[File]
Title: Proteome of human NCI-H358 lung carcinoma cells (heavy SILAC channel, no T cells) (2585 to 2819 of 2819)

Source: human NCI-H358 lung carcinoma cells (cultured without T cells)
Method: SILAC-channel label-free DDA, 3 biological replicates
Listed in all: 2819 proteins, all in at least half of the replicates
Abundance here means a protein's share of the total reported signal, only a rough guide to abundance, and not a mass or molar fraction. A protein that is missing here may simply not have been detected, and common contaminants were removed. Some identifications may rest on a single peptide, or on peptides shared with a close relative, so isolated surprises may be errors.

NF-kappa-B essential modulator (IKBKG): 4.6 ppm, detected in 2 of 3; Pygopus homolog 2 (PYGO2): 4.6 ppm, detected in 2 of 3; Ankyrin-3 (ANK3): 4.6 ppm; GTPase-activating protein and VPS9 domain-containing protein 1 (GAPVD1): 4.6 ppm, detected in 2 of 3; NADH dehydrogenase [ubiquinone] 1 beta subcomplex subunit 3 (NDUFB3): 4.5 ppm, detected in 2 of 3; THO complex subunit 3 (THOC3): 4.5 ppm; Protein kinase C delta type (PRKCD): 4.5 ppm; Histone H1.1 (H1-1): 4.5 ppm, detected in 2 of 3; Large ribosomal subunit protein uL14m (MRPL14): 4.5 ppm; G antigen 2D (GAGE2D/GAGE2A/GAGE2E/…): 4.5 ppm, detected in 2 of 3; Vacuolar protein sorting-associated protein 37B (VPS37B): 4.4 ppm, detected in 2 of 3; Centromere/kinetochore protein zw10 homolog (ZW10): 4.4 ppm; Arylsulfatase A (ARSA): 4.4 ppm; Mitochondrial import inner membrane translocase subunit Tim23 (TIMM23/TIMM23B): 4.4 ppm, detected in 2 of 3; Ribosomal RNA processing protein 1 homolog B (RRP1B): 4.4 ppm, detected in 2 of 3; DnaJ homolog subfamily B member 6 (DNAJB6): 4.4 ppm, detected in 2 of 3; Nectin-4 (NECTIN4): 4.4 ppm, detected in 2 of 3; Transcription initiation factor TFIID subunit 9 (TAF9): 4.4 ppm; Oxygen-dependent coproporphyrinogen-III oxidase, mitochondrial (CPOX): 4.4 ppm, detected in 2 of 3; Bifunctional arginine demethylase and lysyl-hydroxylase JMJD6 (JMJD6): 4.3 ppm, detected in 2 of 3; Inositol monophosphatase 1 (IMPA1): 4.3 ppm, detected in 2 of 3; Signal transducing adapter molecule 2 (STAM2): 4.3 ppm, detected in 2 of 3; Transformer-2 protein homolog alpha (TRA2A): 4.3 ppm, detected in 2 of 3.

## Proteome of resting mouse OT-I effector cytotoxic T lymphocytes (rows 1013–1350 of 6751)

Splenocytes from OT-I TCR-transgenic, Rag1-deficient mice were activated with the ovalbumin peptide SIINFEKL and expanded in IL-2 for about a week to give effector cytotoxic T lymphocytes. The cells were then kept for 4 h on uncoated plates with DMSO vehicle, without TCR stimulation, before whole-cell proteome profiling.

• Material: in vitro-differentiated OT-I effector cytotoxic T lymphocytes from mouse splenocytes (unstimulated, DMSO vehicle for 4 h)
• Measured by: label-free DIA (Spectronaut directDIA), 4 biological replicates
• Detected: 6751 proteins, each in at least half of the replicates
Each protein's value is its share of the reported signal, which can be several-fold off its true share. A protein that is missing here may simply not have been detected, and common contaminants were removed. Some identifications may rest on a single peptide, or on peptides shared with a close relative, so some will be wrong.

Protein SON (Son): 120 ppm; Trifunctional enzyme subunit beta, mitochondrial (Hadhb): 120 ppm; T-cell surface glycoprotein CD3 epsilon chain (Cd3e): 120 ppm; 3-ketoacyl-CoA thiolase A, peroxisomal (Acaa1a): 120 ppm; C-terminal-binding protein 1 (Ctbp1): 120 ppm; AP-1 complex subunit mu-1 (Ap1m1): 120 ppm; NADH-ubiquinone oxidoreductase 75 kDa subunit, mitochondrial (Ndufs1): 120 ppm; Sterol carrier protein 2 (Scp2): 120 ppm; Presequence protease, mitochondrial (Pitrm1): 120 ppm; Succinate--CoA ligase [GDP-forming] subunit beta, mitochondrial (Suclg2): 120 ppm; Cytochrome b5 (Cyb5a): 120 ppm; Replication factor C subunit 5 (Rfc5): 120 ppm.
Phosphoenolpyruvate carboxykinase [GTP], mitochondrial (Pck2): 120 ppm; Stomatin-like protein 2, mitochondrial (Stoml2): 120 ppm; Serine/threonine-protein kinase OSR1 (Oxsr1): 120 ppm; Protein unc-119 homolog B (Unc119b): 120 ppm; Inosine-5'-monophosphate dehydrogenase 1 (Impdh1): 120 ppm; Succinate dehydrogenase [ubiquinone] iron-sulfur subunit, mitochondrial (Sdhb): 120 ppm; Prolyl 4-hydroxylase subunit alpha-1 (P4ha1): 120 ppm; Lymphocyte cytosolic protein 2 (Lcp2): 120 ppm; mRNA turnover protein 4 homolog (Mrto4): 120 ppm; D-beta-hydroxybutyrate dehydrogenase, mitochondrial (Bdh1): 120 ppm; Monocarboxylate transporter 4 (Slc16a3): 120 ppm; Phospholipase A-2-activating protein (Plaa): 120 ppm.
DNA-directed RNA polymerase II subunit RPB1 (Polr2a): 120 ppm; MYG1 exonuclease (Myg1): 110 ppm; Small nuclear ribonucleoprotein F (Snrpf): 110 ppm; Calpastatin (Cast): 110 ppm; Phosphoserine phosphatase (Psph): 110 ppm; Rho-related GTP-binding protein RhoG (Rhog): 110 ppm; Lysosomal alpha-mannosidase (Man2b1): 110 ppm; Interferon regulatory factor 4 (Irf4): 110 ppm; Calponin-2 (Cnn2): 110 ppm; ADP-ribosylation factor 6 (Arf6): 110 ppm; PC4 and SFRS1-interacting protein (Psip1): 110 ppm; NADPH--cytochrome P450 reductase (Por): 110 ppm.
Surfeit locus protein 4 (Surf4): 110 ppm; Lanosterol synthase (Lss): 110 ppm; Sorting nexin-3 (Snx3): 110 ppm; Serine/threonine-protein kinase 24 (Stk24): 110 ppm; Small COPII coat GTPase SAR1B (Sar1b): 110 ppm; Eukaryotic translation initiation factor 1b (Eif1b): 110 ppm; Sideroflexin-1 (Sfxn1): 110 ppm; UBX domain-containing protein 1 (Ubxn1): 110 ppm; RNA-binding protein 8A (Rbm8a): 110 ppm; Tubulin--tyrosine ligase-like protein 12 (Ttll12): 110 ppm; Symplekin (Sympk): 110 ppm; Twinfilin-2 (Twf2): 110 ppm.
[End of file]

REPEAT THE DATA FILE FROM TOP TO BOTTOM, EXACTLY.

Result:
Title: Proteome of human NCI-H358 lung carcinoma cells (heavy SILAC channel, no T cells) (2585 to 2819 of 2819)

Source: human NCI-H358 lung carcinoma cells (cultured without T cells)
Method: SILAC-channel label-free DDA, 3 biological replicates
Listed in all: 2819 proteins, all in at least half of the replicates
Abundance here means a protein's share of the total reported signal, only a rough guide to abundance, and not a mass or molar fraction. A protein that is missing here may simply not have been detected, and common contaminants were removed. Some identifications may rest on a single peptide, or on peptides shared with a close relative, so isolated surprises may be errors.

NF-kappa-B essential modulator (IKBKG): 4.6 ppm, detected in 2 of 3; Pygopus homolog 2 (PYGO2): 4.6 ppm, detected in 2 of 3; Ankyrin-3 (ANK3): 4.6 ppm; GTPase-activating protein and VPS9 domain-containing protein 1 (GAPVD1): 4.6 ppm, detected in 2 of 3; NADH dehydrogenase [ubiquinone] 1 beta subcomplex subunit 3 (NDUFB3): 4.5 ppm, detected in 2 of 3; THO complex subunit 3 (THOC3): 4.5 ppm; Protein kinase C delta type (PRKCD): 4.5 ppm; Histone H1.1 (H1-1): 4.5 ppm, detected in 2 of 3; Large ribosomal subunit protein uL14m (MRPL14): 4.5 ppm; G antigen 2D (GAGE2D/GAGE2A/GAGE2E/…): 4.5 ppm, detected in 2 of 3; Vacuolar protein sorting-associated protein 37B (VPS37B): 4.4 ppm, detected in 2 of 3; Centromere/kinetochore protein zw10 homolog (ZW10): 4.4 ppm; Arylsulfatase A (ARSA): 4.4 ppm; Mitochondrial import inner membrane translocase subunit Tim23 (TIMM23/TIMM23B): 4.4 ppm, detected in 2 of 3; Ribosomal RNA processing protein 1 homolog B (RRP1B): 4.4 ppm, detected in 2 of 3; DnaJ homolog subfamily B member 6 (DNAJB6): 4.4 ppm, detected in 2 of 3; Nectin-4 (NECTIN4): 4.4 ppm, detected in 2 of 3; Transcription initiation factor TFIID subunit 9 (TAF9): 4.4 ppm; Oxygen-dependent coproporphyrinogen-III oxidase, mitochondrial (CPOX): 4.4 ppm, detected in 2 of 3; Bifunctional arginine demethylase and lysyl-hydroxylase JMJD6 (JMJD6): 4.3 ppm, detected in 2 of 3; Inositol monophosphatase 1 (IMPA1): 4.3 ppm, detected in 2 of 3; Signal transducing adapter molecule 2 (STAM2): 4.3 ppm, detected in 2 of 3; Transformer-2 protein homolog alpha (TRA2A): 4.3 ppm, detected in 2 of 3.

## Proteome of resting mouse OT-I effector cytotoxic T lymphocytes (rows 1013–1350 of 6751)

Splenocytes from OT-I TCR-transgenic, Rag1-deficient mice were activated with the ovalbumin peptide SIINFEKL and expanded in IL-2 for about a week to give effector cytotoxic T lymphocytes. The cells were then kept for 4 h on uncoated plates with DMSO vehicle, without TCR stimulation, before whole-cell proteome profiling.

• Material: in vitro-differentiated OT-I effector cytotoxic T lymphocytes from mouse splenocytes (unstimulated, DMSO vehicle for 4 h)
• Measured by: label-free DIA (Spectronaut directDIA), 4 biological replicates
• Detected: 6751 proteins, each in at least half of the replicates
Each protein's value is its share of the reported signal, which can be several-fold off its true share. A protein that is missing here may simply not have been detected, and common contaminants were removed. Some identifications may rest on a single peptide, or on peptides shared with a close relative, so some will be wrong.

Protein SON (Son): 120 ppm; Trifunctional enzyme subunit beta, mitochondrial (Hadhb): 120 ppm; T-cell surface glycoprotein CD3 epsilon chain (Cd3e): 120 ppm; 3-ketoacyl-CoA thiolase A, peroxisomal (Acaa1a): 120 ppm; C-terminal-binding protein 1 (Ctbp1): 120 ppm; AP-1 complex subunit mu-1 (Ap1m1): 120 ppm; NADH-ubiquinone oxidoreductase 75 kDa subunit, mitochondrial (Ndufs1): 120 ppm; Sterol carrier protein 2 (Scp2): 120 ppm; Presequence protease, mitochondrial (Pitrm1): 120 ppm; Succinate--CoA ligase [GDP-forming] subunit beta, mitochondrial (Suclg2): 120 ppm; Cytochrome b5 (Cyb5a): 120 ppm; Replication factor C subunit 5 (Rfc5): 120 ppm.
Phosphoenolpyruvate carboxykinase [GTP], mitochondrial (Pck2): 120 ppm; Stomatin-like protein 2, mitochondrial (Stoml2): 120 ppm; Serine/threonine-protein kinase OSR1 (Oxsr1): 120 ppm; Protein unc-119 homolog B (Unc119b): 120 ppm; Inosine-5'-monophosphate dehydrogenase 1 (Impdh1): 120 ppm; Succinate dehydrogenase [ubiquinone] iron-sulfur subunit, mitochondrial (Sdhb): 120 ppm; Prolyl 4-hydroxylase subunit alpha-1 (P4ha1): 120 ppm; Lymphocyte cytosolic protein 2 (Lcp2): 120 ppm; mRNA turnover protein 4 homolog (Mrto4): 120 ppm; D-beta-hydroxybutyrate dehydrogenase, mitochondrial (Bdh1): 120 ppm; Monocarboxylate transporter 4 (Slc16a3): 120 ppm; Phospholipase A-2-activating protein (Plaa): 120 ppm.
DNA-directed RNA polymerase II subunit RPB1 (Polr2a): 120 ppm; MYG1 exonuclease (Myg1): 110 ppm; Small nuclear ribonucleoprotein F (Snrpf): 110 ppm; Calpastatin (Cast): 110 ppm; Phosphoserine phosphatase (Psph): 110 ppm; Rho-related GTP-binding protein RhoG (Rhog): 110 ppm; Lysosomal alpha-mannosidase (Man2b1): 110 ppm; Interferon regulatory factor 4 (Irf4): 110 ppm; Calponin-2 (Cnn2): 110 ppm; ADP-ribosylation factor 6 (Arf6): 110 ppm; PC4 and SFRS1-interacting protein (Psip1): 110 ppm; NADPH--cytochrome P450 reductase (Por): 110 ppm.
Surfeit locus protein 4 (Surf4): 110 ppm; Lanosterol synthase (Lss): 110 ppm; Sorting nexin-3 (Snx3): 110 ppm; Serine/threonine-protein kinase 24 (Stk24): 110 ppm; Small COPII coat GTPase SAR1B (Sar1b): 110 ppm; Eukaryotic translation initiation factor 1b (Eif1b): 110 ppm; Sideroflexin-1 (Sfxn1): 110 ppm; UBX domain-containing protein 1 (Ubxn1): 110 ppm; RNA-binding protein 8A (Rbm8a): 110 ppm; Tubulin--tyrosine ligase-like protein 12 (Ttll12): 110 ppm; Symplekin (Sympk): 110 ppm; Twinfilin-2 (Twf2): 110 ppm.